Evacuated North Carolina Islands Allowing Visitors Again After Power Back on

Image: A sign in Moyock, North Carolina, warns travelers that access to both Hatteras and Ocracoke Islands is restricted to residents only on July 29, 2017.
A sign in Moyock, North Carolina, warns travelers that access to both Hatteras and Ocracoke Islands is restricted to residents only on July 29, 2017. A power outage that drove tourists from two North Carolina islands wiped out a significant chunk of the lucrative summer months for local businesses.Steve Earley / AP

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/ Source: Associated Press

RALEIGH, N.C. — North Carolina's governor says both islands affected by a power outage will reopen to tourists on Friday.

Gov. Roy Cooper issued a statement Thursday saying Hatteras and Ocracoke islands will welcome visitors back by noon.

Visitors had been ordered to leave after a construction accident cut power to the islands a week ago. The outage forced an estimated 50,000 visitors to leave Hatteras and Ocracoke islands. Power has since been restored after Cape Hatteras Electric Cooperative announced Thursday that electricity was flowing again to all of Hatteras and Ocracoke Islands.

But vacationers initially turned away say they've gotten few answers about whether they'll get back money they spent on canceled or interrupted trips.

A sign in Moyock, North Carolina, warns travelers that access to both Hatteras and Ocracoke Islands is restricted to residents only on July 29, 2017.Steve Earley / AP

"I do hope that we're refunded. We did not step one single foot onto the island," said Tianna Lee, who was traveling from Connecticut on Saturday when she heard about the evacuation for Hatteras Island. She said she hasn't gotten an answer about whether her family can recoup the $1,700 they spent to rent a beachfront condo for this week.

Related: N.C. Businesses Wait for Power — and Tourists — to Come Back

Scores of vacationers like her are now navigating the sometimes confusing process of seeking repayment for lost travel expenses. Some are filing claims with travel insurance companies, while others are seeking refunds from the property owners. Travel insurance plans vary, and many don't cover man-made disasters.

Local business owners are upset, too, and filed at least three lawsuits against PCL Construction, the company that damaged the underground power lines on July 27 while working on a new bridge between islands. The lawsuits, which are seeking class-action status, argue the company's workers failed to take proper precautions to ensure its work didn't financially harm nearby businesses. One of the lawsuits includes a vacationer as a plaintiff.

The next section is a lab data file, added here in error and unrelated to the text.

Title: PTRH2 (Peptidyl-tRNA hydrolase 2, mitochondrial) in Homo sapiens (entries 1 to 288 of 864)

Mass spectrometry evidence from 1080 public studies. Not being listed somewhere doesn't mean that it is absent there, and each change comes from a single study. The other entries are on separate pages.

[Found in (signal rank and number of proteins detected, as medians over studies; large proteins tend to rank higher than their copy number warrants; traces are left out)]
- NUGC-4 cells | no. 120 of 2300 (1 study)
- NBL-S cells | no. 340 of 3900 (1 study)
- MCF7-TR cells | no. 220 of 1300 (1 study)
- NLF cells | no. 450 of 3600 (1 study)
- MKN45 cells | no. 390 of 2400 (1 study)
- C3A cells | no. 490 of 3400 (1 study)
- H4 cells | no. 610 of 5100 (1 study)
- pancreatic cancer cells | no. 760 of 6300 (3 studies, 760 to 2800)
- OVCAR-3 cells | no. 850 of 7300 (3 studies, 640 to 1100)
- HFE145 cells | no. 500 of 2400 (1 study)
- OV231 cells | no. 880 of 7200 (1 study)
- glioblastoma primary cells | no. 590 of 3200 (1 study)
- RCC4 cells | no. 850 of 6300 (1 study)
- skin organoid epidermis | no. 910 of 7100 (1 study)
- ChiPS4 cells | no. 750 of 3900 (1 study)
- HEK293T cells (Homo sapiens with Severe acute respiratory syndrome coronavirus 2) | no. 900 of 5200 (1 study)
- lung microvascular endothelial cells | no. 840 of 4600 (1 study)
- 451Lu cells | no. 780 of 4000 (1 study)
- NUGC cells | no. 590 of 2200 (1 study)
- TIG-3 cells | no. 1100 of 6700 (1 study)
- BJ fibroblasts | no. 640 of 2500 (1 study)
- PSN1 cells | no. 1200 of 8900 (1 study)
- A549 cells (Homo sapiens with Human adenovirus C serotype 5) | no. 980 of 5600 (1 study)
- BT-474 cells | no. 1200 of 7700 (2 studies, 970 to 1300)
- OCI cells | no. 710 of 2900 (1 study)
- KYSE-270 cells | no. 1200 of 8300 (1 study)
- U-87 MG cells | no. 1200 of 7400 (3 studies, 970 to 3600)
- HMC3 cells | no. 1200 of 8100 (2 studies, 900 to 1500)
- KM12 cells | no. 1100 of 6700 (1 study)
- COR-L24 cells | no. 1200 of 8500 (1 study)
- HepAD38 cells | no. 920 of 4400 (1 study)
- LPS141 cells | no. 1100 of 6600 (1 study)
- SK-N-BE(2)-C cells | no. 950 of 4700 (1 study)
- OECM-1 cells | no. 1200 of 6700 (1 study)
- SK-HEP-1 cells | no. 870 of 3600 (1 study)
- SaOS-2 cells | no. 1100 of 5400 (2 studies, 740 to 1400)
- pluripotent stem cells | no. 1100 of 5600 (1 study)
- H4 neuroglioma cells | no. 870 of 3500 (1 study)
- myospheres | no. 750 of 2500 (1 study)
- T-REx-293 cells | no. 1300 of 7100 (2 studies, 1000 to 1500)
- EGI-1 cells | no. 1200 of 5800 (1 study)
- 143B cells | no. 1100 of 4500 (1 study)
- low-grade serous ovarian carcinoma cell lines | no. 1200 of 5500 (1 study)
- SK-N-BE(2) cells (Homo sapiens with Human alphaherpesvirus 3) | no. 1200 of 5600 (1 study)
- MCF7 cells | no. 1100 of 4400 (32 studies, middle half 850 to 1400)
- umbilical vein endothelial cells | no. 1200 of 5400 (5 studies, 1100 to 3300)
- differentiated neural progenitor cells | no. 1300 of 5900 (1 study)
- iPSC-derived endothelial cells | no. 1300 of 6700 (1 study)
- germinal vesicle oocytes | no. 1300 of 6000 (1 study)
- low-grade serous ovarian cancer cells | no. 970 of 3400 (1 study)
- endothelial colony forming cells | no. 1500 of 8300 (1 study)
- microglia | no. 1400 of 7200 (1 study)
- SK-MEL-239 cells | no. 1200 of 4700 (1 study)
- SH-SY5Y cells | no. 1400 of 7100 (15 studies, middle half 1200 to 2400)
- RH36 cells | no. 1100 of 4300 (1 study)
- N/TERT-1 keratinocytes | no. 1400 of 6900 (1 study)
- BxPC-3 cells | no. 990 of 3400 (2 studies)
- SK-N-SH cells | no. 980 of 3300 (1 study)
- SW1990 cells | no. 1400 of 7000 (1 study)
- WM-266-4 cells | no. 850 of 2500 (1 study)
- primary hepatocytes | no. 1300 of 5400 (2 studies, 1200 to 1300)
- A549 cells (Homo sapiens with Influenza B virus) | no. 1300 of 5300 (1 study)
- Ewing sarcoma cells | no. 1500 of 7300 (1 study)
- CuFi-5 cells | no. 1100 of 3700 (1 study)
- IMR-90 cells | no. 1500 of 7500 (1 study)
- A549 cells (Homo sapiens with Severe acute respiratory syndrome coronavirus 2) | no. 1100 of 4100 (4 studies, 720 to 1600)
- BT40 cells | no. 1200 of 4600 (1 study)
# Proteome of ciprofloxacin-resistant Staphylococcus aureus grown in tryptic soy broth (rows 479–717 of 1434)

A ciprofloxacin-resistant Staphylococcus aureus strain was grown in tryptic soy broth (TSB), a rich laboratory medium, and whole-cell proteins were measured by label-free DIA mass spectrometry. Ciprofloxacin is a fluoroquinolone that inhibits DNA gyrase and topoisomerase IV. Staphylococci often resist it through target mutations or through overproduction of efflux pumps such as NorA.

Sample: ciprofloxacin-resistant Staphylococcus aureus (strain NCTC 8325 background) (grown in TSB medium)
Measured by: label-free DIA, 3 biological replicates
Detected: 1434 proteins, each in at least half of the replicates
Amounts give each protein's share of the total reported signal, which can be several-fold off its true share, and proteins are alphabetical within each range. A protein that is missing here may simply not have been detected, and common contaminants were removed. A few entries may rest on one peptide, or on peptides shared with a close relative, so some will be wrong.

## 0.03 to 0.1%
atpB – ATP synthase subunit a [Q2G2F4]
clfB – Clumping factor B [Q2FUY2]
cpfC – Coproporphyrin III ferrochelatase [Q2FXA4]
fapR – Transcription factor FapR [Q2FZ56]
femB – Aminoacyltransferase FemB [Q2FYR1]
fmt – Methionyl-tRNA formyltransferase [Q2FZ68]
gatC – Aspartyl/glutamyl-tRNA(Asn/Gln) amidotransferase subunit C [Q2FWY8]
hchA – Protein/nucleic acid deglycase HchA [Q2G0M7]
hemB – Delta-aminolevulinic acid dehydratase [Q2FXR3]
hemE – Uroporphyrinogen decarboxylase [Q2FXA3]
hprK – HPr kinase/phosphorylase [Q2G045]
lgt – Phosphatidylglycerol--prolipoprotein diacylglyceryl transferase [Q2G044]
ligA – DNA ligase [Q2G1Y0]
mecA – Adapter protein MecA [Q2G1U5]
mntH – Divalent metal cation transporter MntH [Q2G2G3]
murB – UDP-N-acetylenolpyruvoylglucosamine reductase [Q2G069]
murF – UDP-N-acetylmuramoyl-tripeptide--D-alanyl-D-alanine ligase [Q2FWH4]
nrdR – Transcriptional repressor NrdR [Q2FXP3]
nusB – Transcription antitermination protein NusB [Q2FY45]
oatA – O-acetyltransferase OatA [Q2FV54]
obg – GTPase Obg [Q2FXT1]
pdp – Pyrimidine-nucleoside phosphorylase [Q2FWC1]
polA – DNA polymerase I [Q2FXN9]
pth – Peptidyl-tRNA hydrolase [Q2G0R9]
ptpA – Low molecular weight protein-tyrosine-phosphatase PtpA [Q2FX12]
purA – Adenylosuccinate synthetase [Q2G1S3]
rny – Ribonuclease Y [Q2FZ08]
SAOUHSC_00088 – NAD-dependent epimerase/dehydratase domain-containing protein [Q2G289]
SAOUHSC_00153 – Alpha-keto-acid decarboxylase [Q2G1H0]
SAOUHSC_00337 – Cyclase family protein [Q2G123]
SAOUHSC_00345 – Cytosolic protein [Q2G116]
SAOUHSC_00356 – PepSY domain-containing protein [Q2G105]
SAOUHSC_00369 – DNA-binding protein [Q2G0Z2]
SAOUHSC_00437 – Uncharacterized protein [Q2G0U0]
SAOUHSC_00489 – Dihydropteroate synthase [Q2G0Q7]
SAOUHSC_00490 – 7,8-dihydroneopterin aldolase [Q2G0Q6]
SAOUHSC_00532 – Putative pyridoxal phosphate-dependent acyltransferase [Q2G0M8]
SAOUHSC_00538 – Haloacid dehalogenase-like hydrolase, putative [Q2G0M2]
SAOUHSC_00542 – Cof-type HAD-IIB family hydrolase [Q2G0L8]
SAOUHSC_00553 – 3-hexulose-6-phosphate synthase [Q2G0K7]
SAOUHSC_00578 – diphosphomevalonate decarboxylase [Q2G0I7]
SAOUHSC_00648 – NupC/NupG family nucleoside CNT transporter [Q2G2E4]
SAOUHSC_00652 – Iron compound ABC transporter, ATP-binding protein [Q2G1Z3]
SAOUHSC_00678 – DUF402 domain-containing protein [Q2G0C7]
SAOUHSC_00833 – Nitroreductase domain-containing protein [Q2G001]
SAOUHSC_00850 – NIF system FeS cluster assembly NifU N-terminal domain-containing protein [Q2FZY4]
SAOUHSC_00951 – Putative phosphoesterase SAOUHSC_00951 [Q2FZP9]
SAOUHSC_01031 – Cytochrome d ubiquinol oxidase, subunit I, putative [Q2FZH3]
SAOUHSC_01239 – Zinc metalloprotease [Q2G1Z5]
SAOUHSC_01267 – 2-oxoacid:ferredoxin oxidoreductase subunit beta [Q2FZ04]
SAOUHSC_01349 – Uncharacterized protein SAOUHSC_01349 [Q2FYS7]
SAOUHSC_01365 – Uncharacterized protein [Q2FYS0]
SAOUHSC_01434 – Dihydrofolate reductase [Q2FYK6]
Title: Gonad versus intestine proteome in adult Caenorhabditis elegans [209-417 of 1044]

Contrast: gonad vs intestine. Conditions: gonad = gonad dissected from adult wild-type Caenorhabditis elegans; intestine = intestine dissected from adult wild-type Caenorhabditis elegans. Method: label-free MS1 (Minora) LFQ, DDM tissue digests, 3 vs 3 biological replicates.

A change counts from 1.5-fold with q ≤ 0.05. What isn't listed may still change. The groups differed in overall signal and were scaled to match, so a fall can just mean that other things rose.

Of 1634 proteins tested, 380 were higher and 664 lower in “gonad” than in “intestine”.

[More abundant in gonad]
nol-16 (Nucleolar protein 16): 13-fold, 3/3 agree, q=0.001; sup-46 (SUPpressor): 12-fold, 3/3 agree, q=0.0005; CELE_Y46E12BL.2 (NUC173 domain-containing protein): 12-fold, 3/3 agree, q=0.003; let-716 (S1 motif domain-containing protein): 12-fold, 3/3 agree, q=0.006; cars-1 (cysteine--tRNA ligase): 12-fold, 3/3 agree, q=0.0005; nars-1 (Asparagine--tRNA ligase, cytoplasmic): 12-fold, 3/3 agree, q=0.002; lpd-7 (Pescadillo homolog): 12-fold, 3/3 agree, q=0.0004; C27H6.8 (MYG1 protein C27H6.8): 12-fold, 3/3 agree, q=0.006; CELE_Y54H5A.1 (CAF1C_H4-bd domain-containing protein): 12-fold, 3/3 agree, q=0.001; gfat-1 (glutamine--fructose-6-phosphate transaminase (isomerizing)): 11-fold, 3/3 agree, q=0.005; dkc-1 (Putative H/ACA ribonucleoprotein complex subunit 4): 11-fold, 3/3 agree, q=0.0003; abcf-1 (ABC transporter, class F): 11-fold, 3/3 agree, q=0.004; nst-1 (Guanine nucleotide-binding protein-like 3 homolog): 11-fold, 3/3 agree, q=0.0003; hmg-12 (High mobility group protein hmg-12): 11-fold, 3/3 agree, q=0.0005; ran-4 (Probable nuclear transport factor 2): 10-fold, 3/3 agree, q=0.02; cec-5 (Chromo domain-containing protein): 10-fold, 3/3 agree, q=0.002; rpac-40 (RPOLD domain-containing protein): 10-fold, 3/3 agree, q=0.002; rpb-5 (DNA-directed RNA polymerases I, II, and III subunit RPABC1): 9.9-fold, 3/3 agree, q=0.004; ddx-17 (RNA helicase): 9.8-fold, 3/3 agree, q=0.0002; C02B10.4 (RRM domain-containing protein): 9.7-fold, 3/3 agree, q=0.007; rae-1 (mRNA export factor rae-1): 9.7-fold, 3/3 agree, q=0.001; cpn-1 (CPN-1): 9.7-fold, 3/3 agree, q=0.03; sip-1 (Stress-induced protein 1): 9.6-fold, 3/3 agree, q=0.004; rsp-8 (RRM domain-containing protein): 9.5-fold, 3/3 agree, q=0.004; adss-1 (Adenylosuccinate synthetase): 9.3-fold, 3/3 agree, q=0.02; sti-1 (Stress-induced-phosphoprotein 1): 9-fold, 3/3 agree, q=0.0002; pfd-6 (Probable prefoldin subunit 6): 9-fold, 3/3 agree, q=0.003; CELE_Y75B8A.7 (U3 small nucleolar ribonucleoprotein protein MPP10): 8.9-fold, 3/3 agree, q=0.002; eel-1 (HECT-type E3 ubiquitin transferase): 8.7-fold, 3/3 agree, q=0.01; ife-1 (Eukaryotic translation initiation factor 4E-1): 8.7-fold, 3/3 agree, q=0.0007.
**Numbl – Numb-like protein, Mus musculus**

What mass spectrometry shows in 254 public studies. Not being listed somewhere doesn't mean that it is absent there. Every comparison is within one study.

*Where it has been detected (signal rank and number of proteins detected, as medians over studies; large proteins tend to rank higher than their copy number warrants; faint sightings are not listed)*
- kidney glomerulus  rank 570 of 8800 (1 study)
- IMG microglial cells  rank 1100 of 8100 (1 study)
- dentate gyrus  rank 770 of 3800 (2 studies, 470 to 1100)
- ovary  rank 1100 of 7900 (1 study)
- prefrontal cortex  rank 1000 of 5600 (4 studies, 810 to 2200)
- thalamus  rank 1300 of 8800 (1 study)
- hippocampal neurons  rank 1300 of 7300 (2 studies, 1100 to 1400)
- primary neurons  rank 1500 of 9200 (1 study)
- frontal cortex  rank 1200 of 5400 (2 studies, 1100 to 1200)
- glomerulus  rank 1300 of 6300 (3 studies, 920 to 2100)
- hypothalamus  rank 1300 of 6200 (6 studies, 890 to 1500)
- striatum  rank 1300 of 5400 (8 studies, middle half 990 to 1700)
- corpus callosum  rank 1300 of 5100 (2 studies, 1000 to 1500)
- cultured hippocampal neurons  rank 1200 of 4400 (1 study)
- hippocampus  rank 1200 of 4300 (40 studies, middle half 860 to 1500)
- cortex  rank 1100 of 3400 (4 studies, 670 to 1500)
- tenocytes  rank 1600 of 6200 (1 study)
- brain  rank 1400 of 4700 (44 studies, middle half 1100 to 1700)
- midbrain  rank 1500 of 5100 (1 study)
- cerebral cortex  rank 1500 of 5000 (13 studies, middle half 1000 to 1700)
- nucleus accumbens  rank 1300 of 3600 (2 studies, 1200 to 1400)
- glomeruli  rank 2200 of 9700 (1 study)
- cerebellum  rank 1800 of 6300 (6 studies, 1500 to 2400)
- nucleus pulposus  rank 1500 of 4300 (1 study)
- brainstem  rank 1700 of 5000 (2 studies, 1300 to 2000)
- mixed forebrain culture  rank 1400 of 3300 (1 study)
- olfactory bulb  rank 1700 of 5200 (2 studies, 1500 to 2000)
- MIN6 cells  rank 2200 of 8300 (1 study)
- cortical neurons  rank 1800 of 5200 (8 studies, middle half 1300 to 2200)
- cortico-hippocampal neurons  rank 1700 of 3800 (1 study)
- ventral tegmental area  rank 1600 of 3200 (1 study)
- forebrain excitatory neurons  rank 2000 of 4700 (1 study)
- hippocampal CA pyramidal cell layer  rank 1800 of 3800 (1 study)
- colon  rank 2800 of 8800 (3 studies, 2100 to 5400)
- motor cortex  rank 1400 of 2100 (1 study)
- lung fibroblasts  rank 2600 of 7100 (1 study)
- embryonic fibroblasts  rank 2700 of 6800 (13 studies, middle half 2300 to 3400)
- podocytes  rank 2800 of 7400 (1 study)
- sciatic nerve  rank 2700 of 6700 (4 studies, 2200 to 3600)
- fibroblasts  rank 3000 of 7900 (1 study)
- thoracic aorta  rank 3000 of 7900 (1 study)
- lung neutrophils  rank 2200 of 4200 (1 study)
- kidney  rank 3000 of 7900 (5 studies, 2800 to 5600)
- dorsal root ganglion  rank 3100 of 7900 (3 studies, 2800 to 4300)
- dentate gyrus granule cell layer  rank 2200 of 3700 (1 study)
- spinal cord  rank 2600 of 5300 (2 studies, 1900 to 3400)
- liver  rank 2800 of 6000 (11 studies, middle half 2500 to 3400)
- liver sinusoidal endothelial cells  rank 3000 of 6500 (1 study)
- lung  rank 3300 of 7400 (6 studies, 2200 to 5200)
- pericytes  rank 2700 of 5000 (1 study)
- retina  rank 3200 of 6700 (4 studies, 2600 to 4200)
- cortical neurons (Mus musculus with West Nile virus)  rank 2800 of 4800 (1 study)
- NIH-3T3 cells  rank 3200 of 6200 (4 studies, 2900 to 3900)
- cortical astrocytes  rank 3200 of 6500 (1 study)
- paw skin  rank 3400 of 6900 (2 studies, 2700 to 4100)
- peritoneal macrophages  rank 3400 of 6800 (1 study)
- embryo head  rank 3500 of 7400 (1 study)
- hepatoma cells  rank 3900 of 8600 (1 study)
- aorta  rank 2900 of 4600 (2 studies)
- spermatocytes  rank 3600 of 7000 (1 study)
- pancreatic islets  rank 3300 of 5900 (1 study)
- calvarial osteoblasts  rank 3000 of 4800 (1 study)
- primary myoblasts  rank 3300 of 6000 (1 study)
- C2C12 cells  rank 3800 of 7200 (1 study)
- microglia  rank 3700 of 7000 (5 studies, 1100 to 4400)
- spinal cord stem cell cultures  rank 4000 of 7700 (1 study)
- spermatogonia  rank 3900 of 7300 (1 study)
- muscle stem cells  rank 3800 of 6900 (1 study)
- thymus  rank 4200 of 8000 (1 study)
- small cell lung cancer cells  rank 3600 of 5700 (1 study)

Workers were setting aside equipment that wasn't in use when they caused a massive power outage, according to the state Department of Transportation. Spokesman Tim Hass said workers stuck the steel casing in a spot where they intended to leave it temporarily. The long, tube-like metal device is used to ensure the proper angle and depth for concrete pilings that support the bridge.

The damaged transmission cables were buried under more than 7 feet of sand where the accident happened, utility officials said.

A PCL Construction spokeswoman didn't respond to messages seeking comment Wednesday.

Customers enter the darkened Island Convenience Store in Rodanthe on Hatteras Island, N.C., on July 28.Steve Earley / AP

Kivi Leroux Miller filed a claim at the urging of her rental company, Ocracoke Island Realty, after her vacation was cut short.

"I'm trusting them because they're the ones who sold us the insurance," she said.

The travel insurance plans, marketed under the Trip Preserver brand, have a road closure provision that will likely apply, but the claims are evaluated individually, said Linda Fallon, senior vice president of Arch Insurance Group.

Customers of another rental company, Surf or Sound Realty, had the option before their visits of buying travel insurance that was underwritten by AIG. Surf or Sound issued a statement urging its customers to file claims; AIG said it's evaluating Outer Banks claims on an individual basis and has begun paying some of them.

Andrew Vessey, who spent $2,700 on a Surf or Sound rental this week, said he's filed a claim and is waiting to hear back. The Raleigh resident started a Facebook group for similarly situated renters to vent and compare notes, and it's grown to more than 800 members. Despite frustrations, his family has "some hope with the travel insurance."